Five species of Hairstreak butterflies can be seen in Britain. Usefully they all have colours in their names, so they are relatively easy to remember: Brown, Purple, White-letter, Black and Green. Last year we successfully filmed the first four Hairstreaks, but managed only a few brief shots of the fifth. So we were particularly delighted to catch up recently with this gentleman and his friends.
Green Hairstreaks are annoyingly difficult to see well... let alone photograph. The general Hairstreak philosophy is to is perch invisibly pretending to be a leaf high up in a dense hawthorn, blackthorn or (in the case of Purple Hairstreak) oak trees. Being predominantly green and brown, Green Hairstreaks are rather good at this.
From time to time, generally when you are looking the other way, they may take off for a brief sortie. If you are lucky, they will be noticed by a neighboring male and a dogfight will ensue. Tracking the spiraling flight of the combatants and hopefully following one of them back to its perch may – with patience and good fortune – allow you to creep up and shoot the beast.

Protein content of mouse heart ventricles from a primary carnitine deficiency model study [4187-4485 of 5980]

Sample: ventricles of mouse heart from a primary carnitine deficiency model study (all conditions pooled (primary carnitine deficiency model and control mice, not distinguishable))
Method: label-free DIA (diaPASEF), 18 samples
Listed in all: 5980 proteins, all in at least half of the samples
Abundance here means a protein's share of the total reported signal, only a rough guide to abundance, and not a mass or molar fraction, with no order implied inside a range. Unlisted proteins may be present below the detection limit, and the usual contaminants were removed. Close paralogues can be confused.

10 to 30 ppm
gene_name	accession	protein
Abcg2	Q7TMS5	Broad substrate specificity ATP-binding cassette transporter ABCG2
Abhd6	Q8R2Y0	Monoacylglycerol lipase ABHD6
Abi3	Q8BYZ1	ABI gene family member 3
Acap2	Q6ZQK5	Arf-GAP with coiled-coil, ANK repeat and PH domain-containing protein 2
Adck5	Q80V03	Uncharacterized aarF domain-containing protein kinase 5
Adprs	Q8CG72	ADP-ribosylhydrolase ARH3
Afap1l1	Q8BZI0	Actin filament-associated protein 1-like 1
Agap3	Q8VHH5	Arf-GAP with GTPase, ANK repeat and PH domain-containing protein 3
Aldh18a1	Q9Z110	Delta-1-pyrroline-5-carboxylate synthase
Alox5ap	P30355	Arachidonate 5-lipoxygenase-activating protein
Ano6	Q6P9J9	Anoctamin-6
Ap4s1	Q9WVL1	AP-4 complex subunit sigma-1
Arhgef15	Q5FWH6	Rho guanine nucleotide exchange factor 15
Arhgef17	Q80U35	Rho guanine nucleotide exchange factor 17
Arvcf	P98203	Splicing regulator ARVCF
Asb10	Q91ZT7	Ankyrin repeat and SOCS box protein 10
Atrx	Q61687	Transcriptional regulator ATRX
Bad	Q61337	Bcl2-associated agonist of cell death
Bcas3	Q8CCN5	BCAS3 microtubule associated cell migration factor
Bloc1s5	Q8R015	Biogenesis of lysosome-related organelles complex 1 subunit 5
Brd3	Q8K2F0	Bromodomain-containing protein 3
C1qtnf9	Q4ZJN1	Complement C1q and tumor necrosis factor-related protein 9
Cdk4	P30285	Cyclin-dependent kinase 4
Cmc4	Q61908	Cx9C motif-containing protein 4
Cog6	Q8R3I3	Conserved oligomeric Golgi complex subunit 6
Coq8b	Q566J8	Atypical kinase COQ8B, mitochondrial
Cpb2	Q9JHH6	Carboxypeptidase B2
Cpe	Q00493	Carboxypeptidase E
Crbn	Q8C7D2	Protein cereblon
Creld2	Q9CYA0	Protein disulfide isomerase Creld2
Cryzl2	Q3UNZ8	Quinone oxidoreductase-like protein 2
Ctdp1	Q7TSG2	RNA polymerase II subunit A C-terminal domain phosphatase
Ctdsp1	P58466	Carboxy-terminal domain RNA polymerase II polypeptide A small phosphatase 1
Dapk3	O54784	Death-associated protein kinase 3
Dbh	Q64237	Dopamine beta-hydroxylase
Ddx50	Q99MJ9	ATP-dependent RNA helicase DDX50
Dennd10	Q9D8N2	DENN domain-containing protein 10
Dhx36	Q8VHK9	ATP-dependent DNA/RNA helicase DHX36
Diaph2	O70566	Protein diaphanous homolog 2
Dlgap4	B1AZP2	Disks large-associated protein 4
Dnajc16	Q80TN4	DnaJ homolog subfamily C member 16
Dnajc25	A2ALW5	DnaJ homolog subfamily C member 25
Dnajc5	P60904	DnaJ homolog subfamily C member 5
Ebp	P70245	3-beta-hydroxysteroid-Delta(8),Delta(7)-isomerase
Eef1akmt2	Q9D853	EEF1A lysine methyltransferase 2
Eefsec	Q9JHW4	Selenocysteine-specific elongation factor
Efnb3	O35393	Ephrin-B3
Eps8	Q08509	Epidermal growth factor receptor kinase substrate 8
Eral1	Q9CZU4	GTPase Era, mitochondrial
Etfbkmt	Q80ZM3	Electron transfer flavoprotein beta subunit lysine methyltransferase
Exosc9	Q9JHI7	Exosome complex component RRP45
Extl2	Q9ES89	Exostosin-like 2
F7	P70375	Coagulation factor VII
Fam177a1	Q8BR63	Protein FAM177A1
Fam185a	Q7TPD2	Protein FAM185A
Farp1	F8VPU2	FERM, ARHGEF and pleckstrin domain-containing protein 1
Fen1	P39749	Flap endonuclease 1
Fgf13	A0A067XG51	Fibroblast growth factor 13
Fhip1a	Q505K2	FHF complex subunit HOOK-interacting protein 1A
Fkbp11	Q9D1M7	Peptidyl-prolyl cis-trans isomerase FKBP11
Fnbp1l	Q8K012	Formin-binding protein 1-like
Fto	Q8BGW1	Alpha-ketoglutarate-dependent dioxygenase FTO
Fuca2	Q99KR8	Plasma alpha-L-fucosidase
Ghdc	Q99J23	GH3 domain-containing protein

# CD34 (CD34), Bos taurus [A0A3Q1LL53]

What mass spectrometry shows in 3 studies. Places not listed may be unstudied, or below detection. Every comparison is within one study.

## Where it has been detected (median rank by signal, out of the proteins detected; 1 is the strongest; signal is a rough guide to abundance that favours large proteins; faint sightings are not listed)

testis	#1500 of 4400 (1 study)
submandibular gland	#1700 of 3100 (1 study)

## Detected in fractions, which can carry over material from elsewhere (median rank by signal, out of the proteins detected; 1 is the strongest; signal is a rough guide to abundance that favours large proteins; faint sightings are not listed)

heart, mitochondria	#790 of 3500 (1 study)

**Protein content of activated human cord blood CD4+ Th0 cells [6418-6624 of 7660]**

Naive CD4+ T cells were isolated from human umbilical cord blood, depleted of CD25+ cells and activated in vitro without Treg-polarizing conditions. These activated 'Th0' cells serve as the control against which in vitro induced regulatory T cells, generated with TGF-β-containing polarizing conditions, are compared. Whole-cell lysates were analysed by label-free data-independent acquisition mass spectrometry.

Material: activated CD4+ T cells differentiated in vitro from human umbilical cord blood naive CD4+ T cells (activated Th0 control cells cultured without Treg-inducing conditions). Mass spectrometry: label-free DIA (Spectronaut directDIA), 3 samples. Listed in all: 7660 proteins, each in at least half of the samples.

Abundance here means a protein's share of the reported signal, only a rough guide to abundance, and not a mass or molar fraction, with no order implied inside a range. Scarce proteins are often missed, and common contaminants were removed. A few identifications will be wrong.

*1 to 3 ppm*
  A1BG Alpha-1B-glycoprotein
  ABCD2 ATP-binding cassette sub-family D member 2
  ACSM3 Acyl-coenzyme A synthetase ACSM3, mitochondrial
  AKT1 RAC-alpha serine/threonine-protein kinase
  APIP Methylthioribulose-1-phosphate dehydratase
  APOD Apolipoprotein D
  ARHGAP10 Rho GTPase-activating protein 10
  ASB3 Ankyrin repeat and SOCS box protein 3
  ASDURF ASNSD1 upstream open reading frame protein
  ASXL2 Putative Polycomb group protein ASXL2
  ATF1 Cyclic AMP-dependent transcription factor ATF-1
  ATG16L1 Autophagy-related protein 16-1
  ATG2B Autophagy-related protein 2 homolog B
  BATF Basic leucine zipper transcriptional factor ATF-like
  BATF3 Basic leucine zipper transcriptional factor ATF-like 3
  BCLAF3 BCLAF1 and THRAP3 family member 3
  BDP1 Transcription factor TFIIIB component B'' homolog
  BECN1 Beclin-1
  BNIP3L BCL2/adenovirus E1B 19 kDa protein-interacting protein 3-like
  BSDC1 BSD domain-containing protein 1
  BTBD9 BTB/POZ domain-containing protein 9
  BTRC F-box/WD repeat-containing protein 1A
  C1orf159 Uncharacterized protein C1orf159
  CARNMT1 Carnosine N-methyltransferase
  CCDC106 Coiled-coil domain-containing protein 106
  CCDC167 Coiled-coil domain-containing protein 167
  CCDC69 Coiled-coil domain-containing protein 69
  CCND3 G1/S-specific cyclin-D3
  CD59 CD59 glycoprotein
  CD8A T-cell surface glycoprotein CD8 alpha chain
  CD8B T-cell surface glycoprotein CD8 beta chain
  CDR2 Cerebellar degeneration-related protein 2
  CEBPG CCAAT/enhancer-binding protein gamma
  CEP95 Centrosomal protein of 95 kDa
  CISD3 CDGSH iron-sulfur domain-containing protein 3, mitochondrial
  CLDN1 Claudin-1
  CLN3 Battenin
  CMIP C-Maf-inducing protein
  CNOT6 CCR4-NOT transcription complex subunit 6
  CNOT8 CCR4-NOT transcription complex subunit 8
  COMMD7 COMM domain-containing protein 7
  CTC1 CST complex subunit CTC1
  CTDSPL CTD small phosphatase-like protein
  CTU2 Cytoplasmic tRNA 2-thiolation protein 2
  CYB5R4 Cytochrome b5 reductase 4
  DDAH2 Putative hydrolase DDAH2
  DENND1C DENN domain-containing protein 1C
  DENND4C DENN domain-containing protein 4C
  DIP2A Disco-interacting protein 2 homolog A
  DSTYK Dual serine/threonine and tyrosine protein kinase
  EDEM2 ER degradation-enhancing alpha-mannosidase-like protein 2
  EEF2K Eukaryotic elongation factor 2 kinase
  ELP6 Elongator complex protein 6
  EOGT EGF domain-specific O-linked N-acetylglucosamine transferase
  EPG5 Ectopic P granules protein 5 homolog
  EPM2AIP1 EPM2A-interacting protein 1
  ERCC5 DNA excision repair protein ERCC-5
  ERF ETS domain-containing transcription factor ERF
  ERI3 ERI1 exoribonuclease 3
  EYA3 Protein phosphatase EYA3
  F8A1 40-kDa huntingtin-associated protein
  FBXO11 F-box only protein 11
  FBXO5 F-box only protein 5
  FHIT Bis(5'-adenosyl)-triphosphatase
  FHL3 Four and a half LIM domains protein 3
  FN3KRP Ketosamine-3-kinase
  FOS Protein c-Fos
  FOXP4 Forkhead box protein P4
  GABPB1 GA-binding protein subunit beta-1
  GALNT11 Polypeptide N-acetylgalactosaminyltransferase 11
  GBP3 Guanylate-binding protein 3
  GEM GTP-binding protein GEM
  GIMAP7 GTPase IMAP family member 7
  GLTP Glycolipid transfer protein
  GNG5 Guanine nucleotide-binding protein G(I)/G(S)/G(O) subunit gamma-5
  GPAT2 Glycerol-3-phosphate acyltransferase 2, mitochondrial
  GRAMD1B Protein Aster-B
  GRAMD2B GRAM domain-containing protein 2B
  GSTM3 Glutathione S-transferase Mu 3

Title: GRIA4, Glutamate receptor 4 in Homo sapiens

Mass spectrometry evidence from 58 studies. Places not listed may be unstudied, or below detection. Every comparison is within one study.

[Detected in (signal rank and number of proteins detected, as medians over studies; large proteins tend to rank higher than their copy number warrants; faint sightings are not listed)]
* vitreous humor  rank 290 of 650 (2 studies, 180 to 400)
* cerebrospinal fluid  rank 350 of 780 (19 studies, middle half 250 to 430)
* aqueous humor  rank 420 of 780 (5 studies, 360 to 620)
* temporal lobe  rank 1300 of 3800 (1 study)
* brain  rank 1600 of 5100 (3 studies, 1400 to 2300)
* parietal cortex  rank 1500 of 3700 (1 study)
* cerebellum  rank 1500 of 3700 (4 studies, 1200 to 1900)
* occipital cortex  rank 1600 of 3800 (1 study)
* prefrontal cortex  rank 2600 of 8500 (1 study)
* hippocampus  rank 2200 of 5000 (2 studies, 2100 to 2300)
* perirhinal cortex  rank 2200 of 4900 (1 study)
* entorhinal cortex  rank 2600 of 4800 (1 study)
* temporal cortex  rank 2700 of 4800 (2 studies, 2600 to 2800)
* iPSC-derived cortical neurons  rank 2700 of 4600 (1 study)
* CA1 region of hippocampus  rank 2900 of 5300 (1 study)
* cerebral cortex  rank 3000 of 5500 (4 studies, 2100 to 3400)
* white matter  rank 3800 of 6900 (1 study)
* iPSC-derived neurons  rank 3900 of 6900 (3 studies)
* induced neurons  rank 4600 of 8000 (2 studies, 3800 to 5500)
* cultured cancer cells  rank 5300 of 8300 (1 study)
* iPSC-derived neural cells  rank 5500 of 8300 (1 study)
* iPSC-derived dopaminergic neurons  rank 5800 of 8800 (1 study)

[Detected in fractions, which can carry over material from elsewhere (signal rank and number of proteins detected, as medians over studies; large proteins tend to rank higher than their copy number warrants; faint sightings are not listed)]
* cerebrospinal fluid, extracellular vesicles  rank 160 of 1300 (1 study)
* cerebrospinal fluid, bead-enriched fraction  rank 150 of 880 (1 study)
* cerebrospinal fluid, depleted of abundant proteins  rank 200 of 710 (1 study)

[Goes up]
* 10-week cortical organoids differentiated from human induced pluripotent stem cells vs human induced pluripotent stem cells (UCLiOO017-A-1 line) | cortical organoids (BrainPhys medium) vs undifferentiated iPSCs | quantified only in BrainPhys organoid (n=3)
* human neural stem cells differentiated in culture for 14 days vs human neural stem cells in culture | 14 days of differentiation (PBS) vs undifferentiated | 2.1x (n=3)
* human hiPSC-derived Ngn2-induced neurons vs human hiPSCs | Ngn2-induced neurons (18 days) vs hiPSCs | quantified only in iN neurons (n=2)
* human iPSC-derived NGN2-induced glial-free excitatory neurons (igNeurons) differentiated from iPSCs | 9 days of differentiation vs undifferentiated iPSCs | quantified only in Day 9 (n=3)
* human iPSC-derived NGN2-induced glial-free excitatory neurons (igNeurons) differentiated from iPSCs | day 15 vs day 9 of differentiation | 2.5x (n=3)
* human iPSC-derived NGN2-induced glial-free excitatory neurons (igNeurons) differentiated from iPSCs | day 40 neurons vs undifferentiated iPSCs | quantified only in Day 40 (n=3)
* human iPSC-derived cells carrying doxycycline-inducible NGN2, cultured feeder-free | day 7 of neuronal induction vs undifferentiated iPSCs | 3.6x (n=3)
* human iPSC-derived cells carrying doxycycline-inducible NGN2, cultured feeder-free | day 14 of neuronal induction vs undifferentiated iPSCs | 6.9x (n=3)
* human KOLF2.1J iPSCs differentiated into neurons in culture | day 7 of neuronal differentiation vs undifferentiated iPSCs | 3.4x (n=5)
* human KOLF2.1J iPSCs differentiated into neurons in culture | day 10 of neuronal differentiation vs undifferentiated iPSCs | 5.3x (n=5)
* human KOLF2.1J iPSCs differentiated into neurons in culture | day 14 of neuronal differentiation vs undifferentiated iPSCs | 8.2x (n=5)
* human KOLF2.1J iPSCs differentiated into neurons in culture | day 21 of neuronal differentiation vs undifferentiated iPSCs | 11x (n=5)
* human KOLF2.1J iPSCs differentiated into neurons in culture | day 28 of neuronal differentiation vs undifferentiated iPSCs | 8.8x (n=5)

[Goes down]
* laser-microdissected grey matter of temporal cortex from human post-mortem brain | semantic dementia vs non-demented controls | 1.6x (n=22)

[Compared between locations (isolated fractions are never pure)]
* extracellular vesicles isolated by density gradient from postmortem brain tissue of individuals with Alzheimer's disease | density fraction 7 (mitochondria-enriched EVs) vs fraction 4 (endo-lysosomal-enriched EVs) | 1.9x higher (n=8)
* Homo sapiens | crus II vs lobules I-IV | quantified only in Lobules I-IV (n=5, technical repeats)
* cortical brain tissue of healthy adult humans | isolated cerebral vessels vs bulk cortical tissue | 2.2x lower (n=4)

Anyway, many thanks to Lee Evans for guiding us to these particular Green Hairstreaks, rather late in their flight season. Although best known as a birder, Lee is also a keen lepidopterist. His directions were customarily exact: we turned up at the specified bush in Bedfordshire and there were the butterflies.